Teenagers and warranted labeling
Tumblr buzzes with diehard Bernie Sanders supporters, as Facebook newsfeeds overflow with stubborn defenders of veganism. At the same time, there has been a rise of newly proclaimed “intersectional feminists” on Twitter profile descriptions. Internet platforms are being bombarded by people with self-proclaimed labels that weren’t given sufficient research. The lack of research oftentimes leads to unwarranted arguments that get unnecessarily brutal.
Why are we teenagers specifically inclined to identify ourselves with new labels? Why do we categorize ourselves without putting enough research beforehand? Quicker accessibility to information online, as a result of social media outlets, allows us to swiftly judge and accept whatever information is being immediately presented to us without taking into consideration the credibility of the sources.
Moreover, adolescents are more than likely to go through the stage of psychosocial development in which an identity crisis occurs. Developmental psychologists have discovered that those who have made a strong commitment to an identity tend to be happier and healthier than those who have not. Those with a status of identity diffusion—people with neither a commitment nor an identity crisis—tend to feel out of place and don’t pursue a sense of identity. During this phase, when teenagers are struggling to discover their personas, they are vulnerable to well popularized—but not necessarily informative—labels.
In order to avoid misunderstandings, notorious amongst hostile Youtube and Tumblr comments, sufficient research is crucial. In more than one occasion, I’ve witnessed ultraconservative non-feminists accusing feminists of supporting an intellectual hoax, of being hypocritical for accusing men as the source of all problems. Little do they know, these double standards are most likely the overreactions of teenage girls on Tumblr who have failed to do their own research on what it means to be a feminist.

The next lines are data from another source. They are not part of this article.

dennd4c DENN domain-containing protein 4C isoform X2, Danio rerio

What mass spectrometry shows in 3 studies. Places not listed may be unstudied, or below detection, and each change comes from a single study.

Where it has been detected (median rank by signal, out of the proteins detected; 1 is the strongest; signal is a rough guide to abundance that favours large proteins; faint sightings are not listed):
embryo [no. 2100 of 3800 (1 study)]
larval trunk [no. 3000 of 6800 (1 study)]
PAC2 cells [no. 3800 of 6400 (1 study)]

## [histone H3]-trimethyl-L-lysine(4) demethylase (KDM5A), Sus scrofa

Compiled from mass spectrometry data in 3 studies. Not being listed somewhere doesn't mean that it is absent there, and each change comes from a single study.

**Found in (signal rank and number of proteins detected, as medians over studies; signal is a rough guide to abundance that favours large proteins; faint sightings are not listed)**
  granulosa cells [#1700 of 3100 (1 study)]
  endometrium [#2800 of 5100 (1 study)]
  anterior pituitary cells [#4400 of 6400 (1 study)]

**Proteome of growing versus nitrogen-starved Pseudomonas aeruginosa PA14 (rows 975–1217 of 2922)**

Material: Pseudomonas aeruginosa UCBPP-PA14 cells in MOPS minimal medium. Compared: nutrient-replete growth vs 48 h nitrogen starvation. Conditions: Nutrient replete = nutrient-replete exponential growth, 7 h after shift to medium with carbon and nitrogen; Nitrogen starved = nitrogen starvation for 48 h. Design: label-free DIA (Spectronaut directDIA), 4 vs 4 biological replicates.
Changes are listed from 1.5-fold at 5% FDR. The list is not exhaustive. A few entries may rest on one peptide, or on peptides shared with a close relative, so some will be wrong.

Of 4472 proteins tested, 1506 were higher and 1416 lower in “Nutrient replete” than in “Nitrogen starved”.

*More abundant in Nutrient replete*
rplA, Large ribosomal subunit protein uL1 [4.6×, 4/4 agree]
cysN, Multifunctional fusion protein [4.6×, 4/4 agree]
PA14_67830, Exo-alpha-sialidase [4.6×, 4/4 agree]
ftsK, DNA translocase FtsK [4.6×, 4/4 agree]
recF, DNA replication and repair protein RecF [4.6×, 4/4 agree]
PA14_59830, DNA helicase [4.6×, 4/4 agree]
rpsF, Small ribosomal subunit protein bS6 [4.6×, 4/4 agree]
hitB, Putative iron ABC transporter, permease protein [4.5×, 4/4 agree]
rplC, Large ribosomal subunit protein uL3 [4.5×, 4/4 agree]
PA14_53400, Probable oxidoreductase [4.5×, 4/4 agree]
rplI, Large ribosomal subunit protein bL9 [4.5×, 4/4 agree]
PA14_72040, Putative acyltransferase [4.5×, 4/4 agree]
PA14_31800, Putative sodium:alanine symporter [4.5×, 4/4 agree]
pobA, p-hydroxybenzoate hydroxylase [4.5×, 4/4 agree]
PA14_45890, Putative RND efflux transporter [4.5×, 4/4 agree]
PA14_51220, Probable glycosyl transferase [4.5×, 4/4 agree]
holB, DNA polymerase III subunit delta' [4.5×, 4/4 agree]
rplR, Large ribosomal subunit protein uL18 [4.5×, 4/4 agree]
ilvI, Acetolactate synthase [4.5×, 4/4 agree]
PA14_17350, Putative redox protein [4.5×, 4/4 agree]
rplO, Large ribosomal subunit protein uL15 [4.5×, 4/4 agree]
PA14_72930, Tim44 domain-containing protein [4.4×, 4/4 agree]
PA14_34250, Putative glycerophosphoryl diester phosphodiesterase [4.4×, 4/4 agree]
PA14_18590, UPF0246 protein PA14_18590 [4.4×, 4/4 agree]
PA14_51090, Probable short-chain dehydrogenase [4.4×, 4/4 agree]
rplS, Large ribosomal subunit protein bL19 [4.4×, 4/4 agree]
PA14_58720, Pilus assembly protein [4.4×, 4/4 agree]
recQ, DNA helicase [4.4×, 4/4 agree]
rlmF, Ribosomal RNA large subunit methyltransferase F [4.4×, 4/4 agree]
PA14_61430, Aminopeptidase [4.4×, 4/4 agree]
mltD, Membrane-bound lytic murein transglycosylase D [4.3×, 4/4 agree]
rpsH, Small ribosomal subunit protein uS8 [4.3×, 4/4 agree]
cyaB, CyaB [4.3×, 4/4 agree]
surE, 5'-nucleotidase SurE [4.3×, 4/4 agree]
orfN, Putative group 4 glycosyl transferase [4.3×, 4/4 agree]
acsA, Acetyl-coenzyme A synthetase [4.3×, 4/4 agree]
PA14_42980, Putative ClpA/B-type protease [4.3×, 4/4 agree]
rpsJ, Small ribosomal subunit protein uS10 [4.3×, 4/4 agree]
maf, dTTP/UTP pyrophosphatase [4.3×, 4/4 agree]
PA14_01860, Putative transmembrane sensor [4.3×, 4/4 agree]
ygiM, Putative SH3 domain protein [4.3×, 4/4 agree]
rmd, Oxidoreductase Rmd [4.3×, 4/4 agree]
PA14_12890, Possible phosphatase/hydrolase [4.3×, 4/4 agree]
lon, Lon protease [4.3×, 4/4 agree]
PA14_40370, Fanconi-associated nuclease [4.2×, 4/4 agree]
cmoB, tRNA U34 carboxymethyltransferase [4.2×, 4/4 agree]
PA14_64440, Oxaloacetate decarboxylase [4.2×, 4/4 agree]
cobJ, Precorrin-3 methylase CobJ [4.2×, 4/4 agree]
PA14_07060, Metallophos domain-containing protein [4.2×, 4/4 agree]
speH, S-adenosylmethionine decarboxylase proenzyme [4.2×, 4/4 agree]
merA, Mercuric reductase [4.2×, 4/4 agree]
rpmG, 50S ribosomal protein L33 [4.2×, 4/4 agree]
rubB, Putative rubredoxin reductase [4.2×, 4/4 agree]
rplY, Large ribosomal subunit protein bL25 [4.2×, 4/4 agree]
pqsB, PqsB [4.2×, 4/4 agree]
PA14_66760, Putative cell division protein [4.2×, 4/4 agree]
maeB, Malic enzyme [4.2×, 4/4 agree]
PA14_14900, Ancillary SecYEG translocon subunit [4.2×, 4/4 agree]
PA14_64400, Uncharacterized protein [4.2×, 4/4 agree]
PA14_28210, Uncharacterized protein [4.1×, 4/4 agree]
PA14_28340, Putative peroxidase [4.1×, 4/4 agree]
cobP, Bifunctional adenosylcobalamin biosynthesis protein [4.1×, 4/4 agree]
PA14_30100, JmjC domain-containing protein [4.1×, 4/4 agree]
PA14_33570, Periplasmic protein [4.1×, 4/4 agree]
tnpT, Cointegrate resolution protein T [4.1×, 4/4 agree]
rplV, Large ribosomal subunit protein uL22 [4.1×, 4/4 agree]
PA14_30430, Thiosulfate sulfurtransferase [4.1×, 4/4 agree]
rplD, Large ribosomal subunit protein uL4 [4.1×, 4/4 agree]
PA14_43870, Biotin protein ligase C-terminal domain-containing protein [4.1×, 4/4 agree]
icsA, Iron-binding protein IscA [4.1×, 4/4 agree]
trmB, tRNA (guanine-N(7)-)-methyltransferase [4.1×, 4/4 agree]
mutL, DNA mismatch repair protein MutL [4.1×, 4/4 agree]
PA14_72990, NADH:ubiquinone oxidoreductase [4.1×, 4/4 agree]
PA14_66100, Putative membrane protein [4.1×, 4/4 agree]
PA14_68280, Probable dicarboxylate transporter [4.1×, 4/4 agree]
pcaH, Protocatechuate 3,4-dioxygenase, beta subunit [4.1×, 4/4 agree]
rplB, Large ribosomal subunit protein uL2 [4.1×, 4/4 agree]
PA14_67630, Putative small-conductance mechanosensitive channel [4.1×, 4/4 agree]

True feminism is egalitarian, a fight for gender equality and not a fight against men. Very often, a skewed definition of feminism becomes the poster-child. Without thorough fact-checking, arguments become a spiral of ill-advised statements with no real intellectual remedy. Outbursts and criticisms turn emotional and repetitive: uninformed, deep-seated feminists accuse all men of evil while militant anti-feminists indict the entire movement of being gender-specific or sexist.
Likewise, the comment section on Facebook posts advocating for veganism are filled with headstrong meat-eaters and insistent vegans. Arguments yet again become repetitive and stubborn, showing the consequences of not taking the initiative to research. Most critics claim that vegans are disrupting the natural food chain, employing the slippery slope argument that eating meat is ethical because humans are naturally carnivores.
However, the advocation for a vegan lifestyle comes off as preachy and self-righteous. It has gone to the extent of popping up in my newsfeed almost every other day–such propagation has grown tiresome. Graphic images of animal flesh and tissues employ scare tactics to shock meat-eaters without presenting sufficient information.
The combination of a lack of research and the usage of social media leads to a culmination of misunderstandings. However, we can solve this problem by simply keeping an open-mind and taking on the responsibility of raising our own awareness.
By Lisa Shen, Opinion editor
Editorial Cartoon by Angela Zhang